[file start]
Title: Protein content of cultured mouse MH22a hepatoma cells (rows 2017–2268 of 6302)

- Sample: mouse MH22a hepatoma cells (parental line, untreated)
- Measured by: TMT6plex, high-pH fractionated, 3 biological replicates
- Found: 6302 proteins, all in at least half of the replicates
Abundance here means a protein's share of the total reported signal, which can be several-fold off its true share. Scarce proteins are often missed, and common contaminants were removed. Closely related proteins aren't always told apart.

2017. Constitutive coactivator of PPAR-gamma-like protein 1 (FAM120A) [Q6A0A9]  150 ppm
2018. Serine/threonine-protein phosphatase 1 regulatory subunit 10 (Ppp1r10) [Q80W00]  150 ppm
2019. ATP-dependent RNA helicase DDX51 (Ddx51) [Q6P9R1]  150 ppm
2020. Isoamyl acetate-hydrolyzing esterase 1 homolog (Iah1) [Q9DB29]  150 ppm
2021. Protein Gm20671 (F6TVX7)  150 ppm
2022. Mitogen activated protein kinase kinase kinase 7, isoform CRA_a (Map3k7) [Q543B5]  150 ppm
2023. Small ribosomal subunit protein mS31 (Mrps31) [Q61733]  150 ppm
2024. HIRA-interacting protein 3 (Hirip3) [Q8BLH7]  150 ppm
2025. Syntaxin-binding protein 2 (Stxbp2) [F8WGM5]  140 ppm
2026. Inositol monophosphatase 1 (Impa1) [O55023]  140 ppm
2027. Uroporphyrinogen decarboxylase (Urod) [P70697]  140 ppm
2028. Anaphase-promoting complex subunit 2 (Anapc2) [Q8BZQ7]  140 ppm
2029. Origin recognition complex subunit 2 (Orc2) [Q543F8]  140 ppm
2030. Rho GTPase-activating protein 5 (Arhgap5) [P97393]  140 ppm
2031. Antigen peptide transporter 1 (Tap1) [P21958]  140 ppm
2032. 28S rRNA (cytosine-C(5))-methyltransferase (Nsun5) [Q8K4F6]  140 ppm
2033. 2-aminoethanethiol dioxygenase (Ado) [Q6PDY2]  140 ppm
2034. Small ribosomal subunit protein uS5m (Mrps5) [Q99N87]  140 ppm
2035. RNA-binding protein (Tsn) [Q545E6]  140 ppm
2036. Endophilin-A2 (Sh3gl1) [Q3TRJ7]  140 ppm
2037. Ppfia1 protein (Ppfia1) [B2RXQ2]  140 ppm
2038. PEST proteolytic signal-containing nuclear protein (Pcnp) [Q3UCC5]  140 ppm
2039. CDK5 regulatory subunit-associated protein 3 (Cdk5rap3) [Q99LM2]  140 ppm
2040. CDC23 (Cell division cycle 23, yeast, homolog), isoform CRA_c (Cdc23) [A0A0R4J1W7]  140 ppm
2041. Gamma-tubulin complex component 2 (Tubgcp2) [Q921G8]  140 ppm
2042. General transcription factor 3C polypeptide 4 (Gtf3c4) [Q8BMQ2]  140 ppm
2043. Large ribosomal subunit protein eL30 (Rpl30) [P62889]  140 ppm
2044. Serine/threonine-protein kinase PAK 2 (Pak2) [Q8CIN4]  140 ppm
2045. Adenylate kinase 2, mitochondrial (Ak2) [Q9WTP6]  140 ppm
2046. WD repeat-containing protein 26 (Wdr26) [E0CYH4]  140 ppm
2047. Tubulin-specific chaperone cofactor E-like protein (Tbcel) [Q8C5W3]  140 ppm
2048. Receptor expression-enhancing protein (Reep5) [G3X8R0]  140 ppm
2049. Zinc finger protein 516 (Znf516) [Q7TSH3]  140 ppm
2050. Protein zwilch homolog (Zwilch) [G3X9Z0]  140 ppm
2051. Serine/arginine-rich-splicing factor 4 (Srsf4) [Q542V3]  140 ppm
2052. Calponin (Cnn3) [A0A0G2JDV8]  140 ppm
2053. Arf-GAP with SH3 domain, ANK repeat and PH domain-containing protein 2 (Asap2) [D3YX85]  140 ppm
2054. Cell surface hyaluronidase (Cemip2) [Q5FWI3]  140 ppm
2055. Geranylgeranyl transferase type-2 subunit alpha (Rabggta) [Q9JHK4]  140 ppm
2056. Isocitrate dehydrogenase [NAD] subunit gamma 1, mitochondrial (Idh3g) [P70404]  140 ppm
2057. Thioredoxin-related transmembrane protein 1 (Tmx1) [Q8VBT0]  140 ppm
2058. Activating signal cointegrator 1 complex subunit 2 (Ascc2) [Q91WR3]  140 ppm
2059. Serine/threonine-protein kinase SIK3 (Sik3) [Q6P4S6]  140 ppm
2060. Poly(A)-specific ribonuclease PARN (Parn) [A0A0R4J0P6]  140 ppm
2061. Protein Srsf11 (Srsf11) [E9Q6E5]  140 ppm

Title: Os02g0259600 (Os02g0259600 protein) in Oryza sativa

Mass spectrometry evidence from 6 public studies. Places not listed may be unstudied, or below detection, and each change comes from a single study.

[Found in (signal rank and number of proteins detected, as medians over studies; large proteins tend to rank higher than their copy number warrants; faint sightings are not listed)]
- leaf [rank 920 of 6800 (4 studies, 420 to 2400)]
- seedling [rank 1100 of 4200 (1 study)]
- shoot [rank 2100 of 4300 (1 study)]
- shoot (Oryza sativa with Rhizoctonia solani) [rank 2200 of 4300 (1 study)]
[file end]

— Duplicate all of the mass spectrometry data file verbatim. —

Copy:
Title: Protein content of cultured mouse MH22a hepatoma cells (rows 2017–2268 of 6302)

- Sample: mouse MH22a hepatoma cells (parental line, untreated)
- Measured by: TMT6plex, high-pH fractionated, 3 biological replicates
- Found: 6302 proteins, all in at least half of the replicates
Abundance here means a protein's share of the total reported signal, which can be several-fold off its true share. Scarce proteins are often missed, and common contaminants were removed. Closely related proteins aren't always told apart.

2017. Constitutive coactivator of PPAR-gamma-like protein 1 (FAM120A) [Q6A0A9]  150 ppm
2018. Serine/threonine-protein phosphatase 1 regulatory subunit 10 (Ppp1r10) [Q80W00]  150 ppm
2019. ATP-dependent RNA helicase DDX51 (Ddx51) [Q6P9R1]  150 ppm
2020. Isoamyl acetate-hydrolyzing esterase 1 homolog (Iah1) [Q9DB29]  150 ppm
2021. Protein Gm20671 (F6TVX7)  150 ppm
2022. Mitogen activated protein kinase kinase kinase 7, isoform CRA_a (Map3k7) [Q543B5]  150 ppm
2023. Small ribosomal subunit protein mS31 (Mrps31) [Q61733]  150 ppm
2024. HIRA-interacting protein 3 (Hirip3) [Q8BLH7]  150 ppm
2025. Syntaxin-binding protein 2 (Stxbp2) [F8WGM5]  140 ppm
2026. Inositol monophosphatase 1 (Impa1) [O55023]  140 ppm
2027. Uroporphyrinogen decarboxylase (Urod) [P70697]  140 ppm
2028. Anaphase-promoting complex subunit 2 (Anapc2) [Q8BZQ7]  140 ppm
2029. Origin recognition complex subunit 2 (Orc2) [Q543F8]  140 ppm
2030. Rho GTPase-activating protein 5 (Arhgap5) [P97393]  140 ppm
2031. Antigen peptide transporter 1 (Tap1) [P21958]  140 ppm
2032. 28S rRNA (cytosine-C(5))-methyltransferase (Nsun5) [Q8K4F6]  140 ppm
2033. 2-aminoethanethiol dioxygenase (Ado) [Q6PDY2]  140 ppm
2034. Small ribosomal subunit protein uS5m (Mrps5) [Q99N87]  140 ppm
2035. RNA-binding protein (Tsn) [Q545E6]  140 ppm
2036. Endophilin-A2 (Sh3gl1) [Q3TRJ7]  140 ppm
2037. Ppfia1 protein (Ppfia1) [B2RXQ2]  140 ppm
2038. PEST proteolytic signal-containing nuclear protein (Pcnp) [Q3UCC5]  140 ppm
2039. CDK5 regulatory subunit-associated protein 3 (Cdk5rap3) [Q99LM2]  140 ppm
2040. CDC23 (Cell division cycle 23, yeast, homolog), isoform CRA_c (Cdc23) [A0A0R4J1W7]  140 ppm
2041. Gamma-tubulin complex component 2 (Tubgcp2) [Q921G8]  140 ppm
2042. General transcription factor 3C polypeptide 4 (Gtf3c4) [Q8BMQ2]  140 ppm
2043. Large ribosomal subunit protein eL30 (Rpl30) [P62889]  140 ppm
2044. Serine/threonine-protein kinase PAK 2 (Pak2) [Q8CIN4]  140 ppm
2045. Adenylate kinase 2, mitochondrial (Ak2) [Q9WTP6]  140 ppm
2046. WD repeat-containing protein 26 (Wdr26) [E0CYH4]  140 ppm
2047. Tubulin-specific chaperone cofactor E-like protein (Tbcel) [Q8C5W3]  140 ppm
2048. Receptor expression-enhancing protein (Reep5) [G3X8R0]  140 ppm
2049. Zinc finger protein 516 (Znf516) [Q7TSH3]  140 ppm
2050. Protein zwilch homolog (Zwilch) [G3X9Z0]  140 ppm
2051. Serine/arginine-rich-splicing factor 4 (Srsf4) [Q542V3]  140 ppm
2052. Calponin (Cnn3) [A0A0G2JDV8]  140 ppm
2053. Arf-GAP with SH3 domain, ANK repeat and PH domain-containing protein 2 (Asap2) [D3YX85]  140 ppm
2054. Cell surface hyaluronidase (Cemip2) [Q5FWI3]  140 ppm
2055. Geranylgeranyl transferase type-2 subunit alpha (Rabggta) [Q9JHK4]  140 ppm
2056. Isocitrate dehydrogenase [NAD] subunit gamma 1, mitochondrial (Idh3g) [P70404]  140 ppm
2057. Thioredoxin-related transmembrane protein 1 (Tmx1) [Q8VBT0]  140 ppm
2058. Activating signal cointegrator 1 complex subunit 2 (Ascc2) [Q91WR3]  140 ppm
2059. Serine/threonine-protein kinase SIK3 (Sik3) [Q6P4S6]  140 ppm
2060. Poly(A)-specific ribonuclease PARN (Parn) [A0A0R4J0P6]  140 ppm
2061. Protein Srsf11 (Srsf11) [E9Q6E5]  140 ppm

Title: Os02g0259600 (Os02g0259600 protein) in Oryza sativa

Mass spectrometry evidence from 6 public studies. Places not listed may be unstudied, or below detection, and each change comes from a single study.

[Found in (signal rank and number of proteins detected, as medians over studies; large proteins tend to rank higher than their copy number warrants; faint sightings are not listed)]
- leaf [rank 920 of 6800 (4 studies, 420 to 2400)]
- seedling [rank 1100 of 4200 (1 study)]
- shoot [rank 2100 of 4300 (1 study)]
- shoot (Oryza sativa with Rhizoctonia solani) [rank 2200 of 4300 (1 study)]